Moby Dick

I have been reading Herman Melville‘s classic whale tale lately. Actually I have been listening to the audio book created by Librivox. If you are not familiar with Librivox, it is a library of digital recordings of books read by volunteers. All of the books read are in the public domain and are provided for free. I have thought about volunteering myself, but I imagine that all of the good books are taken by now, and anyway, I don’t have the time.

But, getting back to Moby Dick. I am only about half way through it and I find the story to be exciting. Unfortunately, Melville interrupts the action with long discourses on various aspects of whaling. The information he provides in interesting but it is a little tedious and distracting. I noticed that Victor Hugo did the same sort of thing with Les Miserables. I wonder if that is a regular feature of nineteenth century literature.

I actually don’t think that Captain Ahab is that crazy to want to hunt down and take revenge on the white whale that chewed his leg off. I have sometimes wished that I could hunt and kill every deer in North America for the damage they have done to various cars over the years. It might seem irrational to want revenge against animals acting on instinct, but I am convinced the deer are acting with a malicious purpose. What other explanation could there be for the way they jump out in front of my car.

English: Illustration from an early edition of...

English: Illustration from an early edition of Moby-Dick (Photo credit: Wikipedia)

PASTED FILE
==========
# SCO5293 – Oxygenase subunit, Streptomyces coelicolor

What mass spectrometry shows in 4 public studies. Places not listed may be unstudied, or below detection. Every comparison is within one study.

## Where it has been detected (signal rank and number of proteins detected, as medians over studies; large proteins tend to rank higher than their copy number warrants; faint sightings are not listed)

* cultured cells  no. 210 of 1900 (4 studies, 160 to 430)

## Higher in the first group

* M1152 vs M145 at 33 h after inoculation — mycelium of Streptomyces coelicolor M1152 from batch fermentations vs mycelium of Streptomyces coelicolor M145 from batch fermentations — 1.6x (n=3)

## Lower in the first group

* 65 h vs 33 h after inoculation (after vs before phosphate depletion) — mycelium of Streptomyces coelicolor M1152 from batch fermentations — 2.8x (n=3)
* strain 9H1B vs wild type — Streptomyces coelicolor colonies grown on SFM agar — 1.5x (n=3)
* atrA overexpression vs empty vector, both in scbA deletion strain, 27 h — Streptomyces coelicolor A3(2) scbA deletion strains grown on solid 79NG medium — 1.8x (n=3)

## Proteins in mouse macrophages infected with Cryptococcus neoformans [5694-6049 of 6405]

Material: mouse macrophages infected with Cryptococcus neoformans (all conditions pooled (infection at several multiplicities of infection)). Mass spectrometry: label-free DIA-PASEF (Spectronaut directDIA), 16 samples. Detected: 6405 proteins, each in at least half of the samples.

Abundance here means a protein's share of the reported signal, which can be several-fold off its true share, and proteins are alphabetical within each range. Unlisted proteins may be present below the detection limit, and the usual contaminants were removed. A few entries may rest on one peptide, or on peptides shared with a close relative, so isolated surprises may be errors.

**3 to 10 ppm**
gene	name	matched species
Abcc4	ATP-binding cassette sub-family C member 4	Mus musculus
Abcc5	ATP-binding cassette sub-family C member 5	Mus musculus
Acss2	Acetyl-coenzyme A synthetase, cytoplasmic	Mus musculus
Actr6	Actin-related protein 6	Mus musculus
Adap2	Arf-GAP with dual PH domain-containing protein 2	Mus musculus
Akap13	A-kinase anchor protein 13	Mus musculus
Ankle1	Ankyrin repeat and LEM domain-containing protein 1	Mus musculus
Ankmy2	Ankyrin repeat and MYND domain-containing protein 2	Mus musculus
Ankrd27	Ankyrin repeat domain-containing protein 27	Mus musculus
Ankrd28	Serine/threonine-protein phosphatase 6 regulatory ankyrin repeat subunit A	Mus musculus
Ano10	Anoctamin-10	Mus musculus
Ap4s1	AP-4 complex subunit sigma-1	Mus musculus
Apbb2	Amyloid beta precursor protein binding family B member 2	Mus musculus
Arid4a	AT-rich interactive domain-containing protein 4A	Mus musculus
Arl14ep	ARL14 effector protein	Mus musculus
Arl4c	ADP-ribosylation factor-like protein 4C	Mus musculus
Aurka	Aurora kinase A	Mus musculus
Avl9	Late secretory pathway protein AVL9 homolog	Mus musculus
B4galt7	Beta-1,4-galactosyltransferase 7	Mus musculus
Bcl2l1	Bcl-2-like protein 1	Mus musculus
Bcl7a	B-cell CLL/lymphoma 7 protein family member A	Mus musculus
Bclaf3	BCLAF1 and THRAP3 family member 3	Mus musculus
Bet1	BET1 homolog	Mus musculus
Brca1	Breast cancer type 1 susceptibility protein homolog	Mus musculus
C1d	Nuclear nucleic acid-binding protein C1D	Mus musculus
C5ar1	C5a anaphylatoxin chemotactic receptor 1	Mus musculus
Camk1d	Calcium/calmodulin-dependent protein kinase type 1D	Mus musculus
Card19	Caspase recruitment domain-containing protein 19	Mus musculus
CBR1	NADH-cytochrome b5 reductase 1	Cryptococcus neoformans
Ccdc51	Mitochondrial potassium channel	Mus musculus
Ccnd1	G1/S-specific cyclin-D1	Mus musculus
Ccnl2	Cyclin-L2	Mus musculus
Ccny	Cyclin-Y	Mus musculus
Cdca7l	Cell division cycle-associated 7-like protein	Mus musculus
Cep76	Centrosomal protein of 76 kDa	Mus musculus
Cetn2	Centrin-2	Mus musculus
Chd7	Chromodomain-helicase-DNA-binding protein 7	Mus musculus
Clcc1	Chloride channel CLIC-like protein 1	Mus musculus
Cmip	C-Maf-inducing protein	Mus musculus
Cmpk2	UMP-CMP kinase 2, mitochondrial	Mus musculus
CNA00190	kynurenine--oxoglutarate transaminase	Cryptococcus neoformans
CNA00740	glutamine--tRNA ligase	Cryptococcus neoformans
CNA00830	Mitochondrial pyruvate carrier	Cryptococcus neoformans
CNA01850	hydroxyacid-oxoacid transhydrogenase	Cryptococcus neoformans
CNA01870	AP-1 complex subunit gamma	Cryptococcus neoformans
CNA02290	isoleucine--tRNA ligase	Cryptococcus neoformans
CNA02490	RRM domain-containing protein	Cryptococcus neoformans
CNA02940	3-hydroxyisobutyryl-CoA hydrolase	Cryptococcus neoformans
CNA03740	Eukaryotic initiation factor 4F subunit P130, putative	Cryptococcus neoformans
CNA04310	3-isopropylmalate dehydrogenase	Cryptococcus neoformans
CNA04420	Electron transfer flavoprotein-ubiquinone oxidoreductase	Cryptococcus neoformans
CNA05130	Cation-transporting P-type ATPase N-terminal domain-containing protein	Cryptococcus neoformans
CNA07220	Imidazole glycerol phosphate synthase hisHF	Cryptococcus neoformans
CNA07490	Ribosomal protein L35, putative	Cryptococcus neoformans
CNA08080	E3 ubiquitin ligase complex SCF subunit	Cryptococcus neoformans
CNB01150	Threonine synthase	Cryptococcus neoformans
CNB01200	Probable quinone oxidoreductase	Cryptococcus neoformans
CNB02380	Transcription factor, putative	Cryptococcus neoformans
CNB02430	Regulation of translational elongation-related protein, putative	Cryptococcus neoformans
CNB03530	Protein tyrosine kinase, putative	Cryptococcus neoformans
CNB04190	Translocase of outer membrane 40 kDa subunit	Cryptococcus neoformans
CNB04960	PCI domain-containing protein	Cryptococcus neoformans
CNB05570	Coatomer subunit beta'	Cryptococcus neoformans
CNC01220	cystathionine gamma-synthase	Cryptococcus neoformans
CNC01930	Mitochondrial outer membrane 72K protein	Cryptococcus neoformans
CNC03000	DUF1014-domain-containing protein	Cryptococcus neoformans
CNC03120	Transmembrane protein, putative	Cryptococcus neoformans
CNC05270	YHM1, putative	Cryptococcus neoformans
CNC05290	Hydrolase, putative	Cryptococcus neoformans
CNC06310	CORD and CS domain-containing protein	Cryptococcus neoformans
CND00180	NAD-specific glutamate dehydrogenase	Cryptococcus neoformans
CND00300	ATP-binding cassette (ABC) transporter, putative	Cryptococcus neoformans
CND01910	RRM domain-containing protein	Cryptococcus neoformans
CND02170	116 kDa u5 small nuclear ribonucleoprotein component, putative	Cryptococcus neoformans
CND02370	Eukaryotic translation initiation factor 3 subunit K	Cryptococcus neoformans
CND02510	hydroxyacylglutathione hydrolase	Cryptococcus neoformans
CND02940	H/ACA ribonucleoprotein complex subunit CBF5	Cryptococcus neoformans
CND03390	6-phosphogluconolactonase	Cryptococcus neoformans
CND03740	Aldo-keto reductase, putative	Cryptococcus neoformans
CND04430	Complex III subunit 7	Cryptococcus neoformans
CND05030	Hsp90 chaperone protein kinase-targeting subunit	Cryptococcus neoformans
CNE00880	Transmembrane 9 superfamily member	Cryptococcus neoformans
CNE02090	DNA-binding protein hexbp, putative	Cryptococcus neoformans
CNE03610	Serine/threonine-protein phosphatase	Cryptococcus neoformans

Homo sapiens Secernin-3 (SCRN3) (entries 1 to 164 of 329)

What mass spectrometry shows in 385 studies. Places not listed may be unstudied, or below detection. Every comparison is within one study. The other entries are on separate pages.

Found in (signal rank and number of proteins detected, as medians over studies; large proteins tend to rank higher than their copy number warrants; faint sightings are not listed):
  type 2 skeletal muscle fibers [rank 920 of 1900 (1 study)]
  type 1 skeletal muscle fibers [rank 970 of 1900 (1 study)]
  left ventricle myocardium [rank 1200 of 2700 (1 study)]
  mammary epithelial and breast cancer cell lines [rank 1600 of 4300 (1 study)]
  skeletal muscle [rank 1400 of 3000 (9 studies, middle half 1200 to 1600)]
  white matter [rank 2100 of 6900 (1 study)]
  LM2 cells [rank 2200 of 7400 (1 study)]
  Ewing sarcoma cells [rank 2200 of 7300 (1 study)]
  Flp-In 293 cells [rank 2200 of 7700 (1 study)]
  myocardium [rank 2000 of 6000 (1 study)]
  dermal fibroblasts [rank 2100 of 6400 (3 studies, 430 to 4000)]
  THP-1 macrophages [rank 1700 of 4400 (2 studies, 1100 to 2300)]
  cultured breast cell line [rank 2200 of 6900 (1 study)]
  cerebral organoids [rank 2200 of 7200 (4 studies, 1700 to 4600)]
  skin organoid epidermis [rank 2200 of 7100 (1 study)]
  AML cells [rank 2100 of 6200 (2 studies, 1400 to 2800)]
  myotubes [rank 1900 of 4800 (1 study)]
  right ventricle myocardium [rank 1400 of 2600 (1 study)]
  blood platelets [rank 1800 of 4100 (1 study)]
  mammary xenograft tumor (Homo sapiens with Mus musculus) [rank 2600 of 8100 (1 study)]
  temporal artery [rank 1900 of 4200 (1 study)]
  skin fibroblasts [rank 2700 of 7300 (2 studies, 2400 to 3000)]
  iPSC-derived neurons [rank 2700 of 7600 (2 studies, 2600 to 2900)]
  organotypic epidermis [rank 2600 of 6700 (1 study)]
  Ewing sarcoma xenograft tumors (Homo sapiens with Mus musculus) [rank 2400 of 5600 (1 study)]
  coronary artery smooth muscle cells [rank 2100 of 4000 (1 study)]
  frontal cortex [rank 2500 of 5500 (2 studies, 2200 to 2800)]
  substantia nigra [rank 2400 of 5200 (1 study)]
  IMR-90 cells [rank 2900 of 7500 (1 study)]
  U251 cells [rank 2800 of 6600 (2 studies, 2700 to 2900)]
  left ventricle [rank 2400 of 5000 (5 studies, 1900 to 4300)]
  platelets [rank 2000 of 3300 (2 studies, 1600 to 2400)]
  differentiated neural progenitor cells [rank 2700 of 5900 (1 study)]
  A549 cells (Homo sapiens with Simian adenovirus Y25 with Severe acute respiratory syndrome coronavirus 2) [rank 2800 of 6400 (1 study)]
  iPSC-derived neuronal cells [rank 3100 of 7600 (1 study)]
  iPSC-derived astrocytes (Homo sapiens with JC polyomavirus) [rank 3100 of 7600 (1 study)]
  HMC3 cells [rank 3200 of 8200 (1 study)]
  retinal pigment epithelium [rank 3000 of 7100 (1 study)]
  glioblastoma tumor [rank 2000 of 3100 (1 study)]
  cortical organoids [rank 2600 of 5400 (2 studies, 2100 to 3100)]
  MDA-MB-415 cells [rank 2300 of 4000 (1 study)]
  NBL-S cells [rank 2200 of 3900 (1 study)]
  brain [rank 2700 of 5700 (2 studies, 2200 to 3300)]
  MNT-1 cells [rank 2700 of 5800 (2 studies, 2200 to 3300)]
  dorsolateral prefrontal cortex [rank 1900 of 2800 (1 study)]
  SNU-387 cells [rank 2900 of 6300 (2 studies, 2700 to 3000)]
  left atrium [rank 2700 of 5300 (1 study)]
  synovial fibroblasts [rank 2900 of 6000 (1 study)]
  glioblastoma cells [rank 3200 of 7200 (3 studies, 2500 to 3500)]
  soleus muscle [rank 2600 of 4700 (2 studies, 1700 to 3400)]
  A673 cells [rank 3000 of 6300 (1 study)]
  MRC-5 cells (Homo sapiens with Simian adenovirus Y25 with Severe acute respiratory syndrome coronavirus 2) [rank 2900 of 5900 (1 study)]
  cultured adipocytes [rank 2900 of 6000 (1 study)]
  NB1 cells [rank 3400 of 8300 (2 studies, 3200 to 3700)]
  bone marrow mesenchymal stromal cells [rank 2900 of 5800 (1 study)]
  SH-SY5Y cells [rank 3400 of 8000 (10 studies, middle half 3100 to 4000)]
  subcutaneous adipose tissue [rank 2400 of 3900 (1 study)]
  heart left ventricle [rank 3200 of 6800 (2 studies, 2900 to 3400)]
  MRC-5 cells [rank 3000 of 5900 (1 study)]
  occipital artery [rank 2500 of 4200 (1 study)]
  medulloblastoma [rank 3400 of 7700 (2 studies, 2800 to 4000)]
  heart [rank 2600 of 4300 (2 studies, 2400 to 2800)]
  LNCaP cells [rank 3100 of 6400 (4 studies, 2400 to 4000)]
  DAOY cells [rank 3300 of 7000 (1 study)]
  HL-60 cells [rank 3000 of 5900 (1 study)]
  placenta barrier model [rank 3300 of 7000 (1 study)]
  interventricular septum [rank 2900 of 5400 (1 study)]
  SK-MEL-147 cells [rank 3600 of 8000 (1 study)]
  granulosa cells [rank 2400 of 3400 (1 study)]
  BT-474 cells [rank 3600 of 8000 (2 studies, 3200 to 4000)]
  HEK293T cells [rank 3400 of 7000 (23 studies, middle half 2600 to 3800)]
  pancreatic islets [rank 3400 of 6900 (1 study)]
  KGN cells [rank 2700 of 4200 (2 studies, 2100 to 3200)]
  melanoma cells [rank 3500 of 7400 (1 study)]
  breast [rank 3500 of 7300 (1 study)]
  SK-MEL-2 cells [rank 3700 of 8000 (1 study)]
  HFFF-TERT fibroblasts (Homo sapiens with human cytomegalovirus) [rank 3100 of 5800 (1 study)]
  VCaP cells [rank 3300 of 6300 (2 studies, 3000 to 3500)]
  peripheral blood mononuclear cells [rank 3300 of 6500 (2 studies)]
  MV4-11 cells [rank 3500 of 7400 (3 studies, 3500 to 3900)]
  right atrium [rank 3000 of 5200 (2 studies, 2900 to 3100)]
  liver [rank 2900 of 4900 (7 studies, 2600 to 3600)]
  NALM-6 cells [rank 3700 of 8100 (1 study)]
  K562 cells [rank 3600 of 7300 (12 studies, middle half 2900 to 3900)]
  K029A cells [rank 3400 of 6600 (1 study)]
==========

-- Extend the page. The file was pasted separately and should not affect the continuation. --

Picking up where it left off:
All the same, I think I am going to have to side with the whale. Considering that Captain Ahab was trying to kill the whale, and had already killed many other whales, perhaps even Moby Dick’s companions, I would say that the whale was acting in self defense. Besides, while I do not usually get overly sentimental about animals or nature, I do not think that I would be willing to kill an animal as majestic and powerful as a whale.

By the way, Kahn in Star Trek II: The Wrath of Khan, quotes from Moby Dick as he hunts down Kirk. They changed the locations that Khan names to sound more “science fictionish” but the last words are the same. I imagine that the intent was to present Khan as man obsessed with vengeance, just as Ahab was.

 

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One Response to “Moby Dick”

  1. And Finally… | Asha's Literary Corner Says:

    […] Moby Dick (davidscommonplacebook.wordpress.com) […]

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